Talismans are the most complex of the sacred symbols. The word talisman itself, at least in more recent times, is thought to originate from the Arabic word, Tilasm, which means completion of a religious rite, and this statement in itself should give some indication of the individual and specific nature of what a talisman signifies. Yet today we would also more commonly recognise the relevance of this object if we used the word ‘synchronicity’ to define it. This is because numerous factors are involved when it comes to the talisman not least in that the benefits they are required to draw upon is specific, but also that there has to be some compatibility, either through energies or spirits, which necessitate the talisman being produced at a spiritually significant time or even an astrologically significant period.
So too is it important, and possibly more so historically, that the talisman is made from a relevant material. For example those that are seeking to draw upon physical power or energy might well consider the bones of creatures such as the tiger or eagle to be suitably appropriate as a representation of animals which are synonymous of these strengths in nature. Although now we exist in a world, at least in the west, where these attributes might be thought to hold less importance, historically, in an era when a warrior might expect as the norm to engage in hand to hand combat, such materials were considered to be highly desirable, if not essential. In such a situation we can see how a talisman created specifically to increase physical power or even courage, might be better created from the bone of a tiger rather than that of a rabbit, in the effort to maximize the physical and spiritual strengths of the man who would use it. Lives were considered to be dependent on such things. We can see too how the time of its creation would be of extreme importance in drawing energy and power from not only the planets and stars but also from periods of possible religious significance.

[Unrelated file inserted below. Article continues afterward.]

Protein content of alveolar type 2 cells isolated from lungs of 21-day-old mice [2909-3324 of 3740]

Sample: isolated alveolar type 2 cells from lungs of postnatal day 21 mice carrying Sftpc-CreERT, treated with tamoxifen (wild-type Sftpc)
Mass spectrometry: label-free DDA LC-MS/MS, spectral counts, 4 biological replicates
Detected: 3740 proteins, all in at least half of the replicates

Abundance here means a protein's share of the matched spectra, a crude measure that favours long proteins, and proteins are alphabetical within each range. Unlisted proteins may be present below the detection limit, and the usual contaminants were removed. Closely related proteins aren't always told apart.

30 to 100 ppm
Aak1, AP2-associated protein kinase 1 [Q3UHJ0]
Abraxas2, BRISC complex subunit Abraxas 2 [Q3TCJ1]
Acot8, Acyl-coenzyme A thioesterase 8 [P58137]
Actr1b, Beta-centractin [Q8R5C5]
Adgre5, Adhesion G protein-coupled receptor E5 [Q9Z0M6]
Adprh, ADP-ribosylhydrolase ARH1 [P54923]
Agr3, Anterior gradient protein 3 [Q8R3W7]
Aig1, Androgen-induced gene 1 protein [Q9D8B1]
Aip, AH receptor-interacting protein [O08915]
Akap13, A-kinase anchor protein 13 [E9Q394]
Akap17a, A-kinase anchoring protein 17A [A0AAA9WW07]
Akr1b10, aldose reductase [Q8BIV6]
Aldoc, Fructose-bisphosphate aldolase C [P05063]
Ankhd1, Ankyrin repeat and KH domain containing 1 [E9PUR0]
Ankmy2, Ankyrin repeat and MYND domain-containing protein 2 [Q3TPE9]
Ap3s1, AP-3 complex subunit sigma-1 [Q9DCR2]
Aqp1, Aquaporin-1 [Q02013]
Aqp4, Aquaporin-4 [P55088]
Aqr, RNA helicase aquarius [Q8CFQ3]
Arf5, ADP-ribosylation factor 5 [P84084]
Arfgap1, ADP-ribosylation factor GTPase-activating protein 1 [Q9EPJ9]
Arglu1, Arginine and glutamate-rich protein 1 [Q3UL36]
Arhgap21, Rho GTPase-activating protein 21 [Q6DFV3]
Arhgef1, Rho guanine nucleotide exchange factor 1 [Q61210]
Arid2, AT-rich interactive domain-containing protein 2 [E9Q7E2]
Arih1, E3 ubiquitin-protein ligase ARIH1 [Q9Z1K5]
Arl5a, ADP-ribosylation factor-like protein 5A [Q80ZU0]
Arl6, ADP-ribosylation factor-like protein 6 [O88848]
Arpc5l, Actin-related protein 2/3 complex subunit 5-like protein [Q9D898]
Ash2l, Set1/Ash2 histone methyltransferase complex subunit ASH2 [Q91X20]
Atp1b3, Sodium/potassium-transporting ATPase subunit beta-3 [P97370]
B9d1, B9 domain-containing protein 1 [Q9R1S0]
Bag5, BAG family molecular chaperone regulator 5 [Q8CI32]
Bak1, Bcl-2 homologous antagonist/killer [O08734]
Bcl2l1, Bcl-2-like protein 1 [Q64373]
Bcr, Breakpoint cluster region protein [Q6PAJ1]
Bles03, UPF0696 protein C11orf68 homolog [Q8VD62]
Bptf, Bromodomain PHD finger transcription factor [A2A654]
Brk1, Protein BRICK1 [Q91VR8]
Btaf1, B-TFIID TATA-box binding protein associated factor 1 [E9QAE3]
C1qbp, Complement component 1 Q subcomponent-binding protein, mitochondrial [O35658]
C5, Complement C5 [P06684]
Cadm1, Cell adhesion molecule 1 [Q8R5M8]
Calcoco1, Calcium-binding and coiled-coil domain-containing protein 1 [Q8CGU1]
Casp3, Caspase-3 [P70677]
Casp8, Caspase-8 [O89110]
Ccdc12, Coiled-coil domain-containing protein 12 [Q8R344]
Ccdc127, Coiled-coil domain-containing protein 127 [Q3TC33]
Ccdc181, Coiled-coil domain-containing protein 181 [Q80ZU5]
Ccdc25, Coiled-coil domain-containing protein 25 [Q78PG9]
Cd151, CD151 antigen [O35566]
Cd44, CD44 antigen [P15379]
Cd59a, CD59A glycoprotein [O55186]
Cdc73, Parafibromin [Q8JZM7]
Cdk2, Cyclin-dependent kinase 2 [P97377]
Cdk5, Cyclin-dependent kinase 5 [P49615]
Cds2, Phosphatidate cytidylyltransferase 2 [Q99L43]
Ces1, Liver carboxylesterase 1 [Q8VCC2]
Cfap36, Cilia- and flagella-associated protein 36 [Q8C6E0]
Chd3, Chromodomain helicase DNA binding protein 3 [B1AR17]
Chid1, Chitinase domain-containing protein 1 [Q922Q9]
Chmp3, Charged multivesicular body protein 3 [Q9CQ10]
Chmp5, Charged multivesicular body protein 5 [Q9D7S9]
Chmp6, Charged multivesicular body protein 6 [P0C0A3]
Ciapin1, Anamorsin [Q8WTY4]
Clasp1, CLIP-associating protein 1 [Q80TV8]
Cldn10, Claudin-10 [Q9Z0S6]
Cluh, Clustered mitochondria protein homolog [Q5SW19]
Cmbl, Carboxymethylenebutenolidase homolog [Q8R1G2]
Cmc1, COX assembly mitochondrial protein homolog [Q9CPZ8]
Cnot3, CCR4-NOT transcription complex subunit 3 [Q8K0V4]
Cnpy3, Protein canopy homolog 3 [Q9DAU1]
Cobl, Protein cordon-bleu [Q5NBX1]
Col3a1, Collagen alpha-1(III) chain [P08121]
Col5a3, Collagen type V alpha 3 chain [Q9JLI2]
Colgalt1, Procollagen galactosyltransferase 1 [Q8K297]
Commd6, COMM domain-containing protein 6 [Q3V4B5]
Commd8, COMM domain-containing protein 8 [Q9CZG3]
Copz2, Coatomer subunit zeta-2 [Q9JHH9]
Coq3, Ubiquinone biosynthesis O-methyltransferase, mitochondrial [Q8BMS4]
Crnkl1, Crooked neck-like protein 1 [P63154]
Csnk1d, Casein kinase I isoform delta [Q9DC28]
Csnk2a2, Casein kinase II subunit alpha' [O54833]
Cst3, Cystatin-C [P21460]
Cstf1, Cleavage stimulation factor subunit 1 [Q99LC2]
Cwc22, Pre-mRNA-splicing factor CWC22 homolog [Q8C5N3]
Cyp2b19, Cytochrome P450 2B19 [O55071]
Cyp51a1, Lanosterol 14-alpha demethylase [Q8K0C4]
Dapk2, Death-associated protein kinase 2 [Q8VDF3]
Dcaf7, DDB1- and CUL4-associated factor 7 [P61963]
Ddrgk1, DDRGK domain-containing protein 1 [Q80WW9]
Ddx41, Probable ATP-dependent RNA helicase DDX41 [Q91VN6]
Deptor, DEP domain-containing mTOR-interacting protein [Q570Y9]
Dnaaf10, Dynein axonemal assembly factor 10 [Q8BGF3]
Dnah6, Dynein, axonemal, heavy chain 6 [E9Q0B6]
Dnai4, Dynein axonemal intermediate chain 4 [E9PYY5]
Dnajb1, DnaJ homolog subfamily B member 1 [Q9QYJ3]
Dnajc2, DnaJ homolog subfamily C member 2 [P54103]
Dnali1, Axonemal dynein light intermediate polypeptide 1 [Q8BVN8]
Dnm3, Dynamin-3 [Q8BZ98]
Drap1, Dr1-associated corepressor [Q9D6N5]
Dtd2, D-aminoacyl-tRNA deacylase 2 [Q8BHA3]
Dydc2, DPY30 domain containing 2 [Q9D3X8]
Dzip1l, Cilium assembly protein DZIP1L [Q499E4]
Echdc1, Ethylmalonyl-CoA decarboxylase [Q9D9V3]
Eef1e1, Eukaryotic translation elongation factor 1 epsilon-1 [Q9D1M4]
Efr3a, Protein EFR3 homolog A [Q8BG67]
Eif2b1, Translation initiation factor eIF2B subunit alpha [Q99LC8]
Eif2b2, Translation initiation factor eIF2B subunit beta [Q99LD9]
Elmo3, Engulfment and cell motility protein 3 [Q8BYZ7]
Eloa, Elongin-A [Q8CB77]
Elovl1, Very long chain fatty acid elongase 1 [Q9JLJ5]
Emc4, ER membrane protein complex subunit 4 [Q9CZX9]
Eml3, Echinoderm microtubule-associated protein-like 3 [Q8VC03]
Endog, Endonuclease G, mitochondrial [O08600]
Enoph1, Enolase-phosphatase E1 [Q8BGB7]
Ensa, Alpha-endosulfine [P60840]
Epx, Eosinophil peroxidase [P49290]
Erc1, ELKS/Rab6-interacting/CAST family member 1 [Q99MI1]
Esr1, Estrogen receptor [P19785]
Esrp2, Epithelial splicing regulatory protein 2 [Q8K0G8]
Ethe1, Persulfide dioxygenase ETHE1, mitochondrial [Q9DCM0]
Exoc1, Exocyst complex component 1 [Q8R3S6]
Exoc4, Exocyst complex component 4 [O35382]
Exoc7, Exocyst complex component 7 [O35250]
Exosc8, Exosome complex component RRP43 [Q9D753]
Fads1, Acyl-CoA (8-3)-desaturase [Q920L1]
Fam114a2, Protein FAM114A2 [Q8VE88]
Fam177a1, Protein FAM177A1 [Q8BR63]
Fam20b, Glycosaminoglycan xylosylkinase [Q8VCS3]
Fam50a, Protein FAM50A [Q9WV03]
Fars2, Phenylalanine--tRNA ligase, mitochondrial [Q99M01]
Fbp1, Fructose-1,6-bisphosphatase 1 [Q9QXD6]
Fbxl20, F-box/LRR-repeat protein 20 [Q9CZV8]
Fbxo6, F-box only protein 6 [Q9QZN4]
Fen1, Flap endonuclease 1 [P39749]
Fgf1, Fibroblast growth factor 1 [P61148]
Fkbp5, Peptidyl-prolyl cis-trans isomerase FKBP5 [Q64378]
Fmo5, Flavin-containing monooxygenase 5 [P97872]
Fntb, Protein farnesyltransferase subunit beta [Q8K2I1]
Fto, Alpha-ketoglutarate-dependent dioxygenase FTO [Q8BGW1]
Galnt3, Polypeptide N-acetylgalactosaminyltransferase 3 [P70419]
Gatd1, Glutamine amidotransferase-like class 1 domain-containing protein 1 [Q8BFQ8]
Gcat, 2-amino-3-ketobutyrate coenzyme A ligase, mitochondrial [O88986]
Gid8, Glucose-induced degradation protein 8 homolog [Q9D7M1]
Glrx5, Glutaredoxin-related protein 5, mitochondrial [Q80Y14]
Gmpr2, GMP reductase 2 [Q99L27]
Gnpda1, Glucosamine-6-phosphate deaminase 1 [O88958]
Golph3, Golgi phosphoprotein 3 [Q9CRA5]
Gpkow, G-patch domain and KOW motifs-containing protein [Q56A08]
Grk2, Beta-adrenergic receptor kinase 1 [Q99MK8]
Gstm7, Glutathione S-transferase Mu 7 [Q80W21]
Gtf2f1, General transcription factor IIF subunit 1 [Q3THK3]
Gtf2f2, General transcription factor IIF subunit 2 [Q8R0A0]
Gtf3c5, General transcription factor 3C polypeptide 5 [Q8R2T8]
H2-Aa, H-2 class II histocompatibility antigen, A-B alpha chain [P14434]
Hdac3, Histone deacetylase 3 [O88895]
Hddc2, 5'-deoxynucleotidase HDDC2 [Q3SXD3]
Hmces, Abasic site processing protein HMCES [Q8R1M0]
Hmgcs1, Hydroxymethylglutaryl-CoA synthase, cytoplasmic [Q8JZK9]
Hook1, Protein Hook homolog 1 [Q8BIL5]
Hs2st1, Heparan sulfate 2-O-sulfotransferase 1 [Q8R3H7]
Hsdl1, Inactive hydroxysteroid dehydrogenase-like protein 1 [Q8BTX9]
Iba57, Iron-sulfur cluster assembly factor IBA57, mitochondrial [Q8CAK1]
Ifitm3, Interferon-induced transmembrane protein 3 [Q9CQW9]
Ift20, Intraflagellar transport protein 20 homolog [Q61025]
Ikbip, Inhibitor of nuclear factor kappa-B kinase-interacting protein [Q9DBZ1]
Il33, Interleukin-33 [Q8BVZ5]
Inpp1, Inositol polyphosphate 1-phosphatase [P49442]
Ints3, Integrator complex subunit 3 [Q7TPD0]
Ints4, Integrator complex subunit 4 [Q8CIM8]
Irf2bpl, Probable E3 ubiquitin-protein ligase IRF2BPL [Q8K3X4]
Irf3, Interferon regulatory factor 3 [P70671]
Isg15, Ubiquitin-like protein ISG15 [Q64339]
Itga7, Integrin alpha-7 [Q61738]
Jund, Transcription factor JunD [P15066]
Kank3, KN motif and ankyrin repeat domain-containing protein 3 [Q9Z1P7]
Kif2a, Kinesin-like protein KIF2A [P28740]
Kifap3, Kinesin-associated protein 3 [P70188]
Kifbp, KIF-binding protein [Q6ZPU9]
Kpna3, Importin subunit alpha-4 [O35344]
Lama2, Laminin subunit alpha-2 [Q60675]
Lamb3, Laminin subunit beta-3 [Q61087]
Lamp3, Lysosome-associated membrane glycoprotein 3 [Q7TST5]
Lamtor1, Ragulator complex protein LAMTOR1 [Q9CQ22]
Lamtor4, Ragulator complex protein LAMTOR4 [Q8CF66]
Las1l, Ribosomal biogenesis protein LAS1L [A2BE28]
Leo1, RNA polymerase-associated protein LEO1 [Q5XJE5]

Image - Sapu Jadad Talisman - Astral Magick
There are, without doubt, complexities associated with talismans, and although now we might often use the words amulet, charm and talisman interchangeably, clearly there are distinctions which are often not immediately understood by those in contemporary society. However a quick method of identifying talismans, at least visually, is that they are, more often than not, inscribed with characters, words, or images, which are considered to further strengthen its energy and power in addition to synchronizing associations with spiritual alignments. Here again, the materials used would become important not only because of the properties they are considered to hold but also in respect of the practicalities relating to inscribing the piece. We often find that metals or bones are more easily inscribed than other materials and so were popular choices when it came to producing the finished article.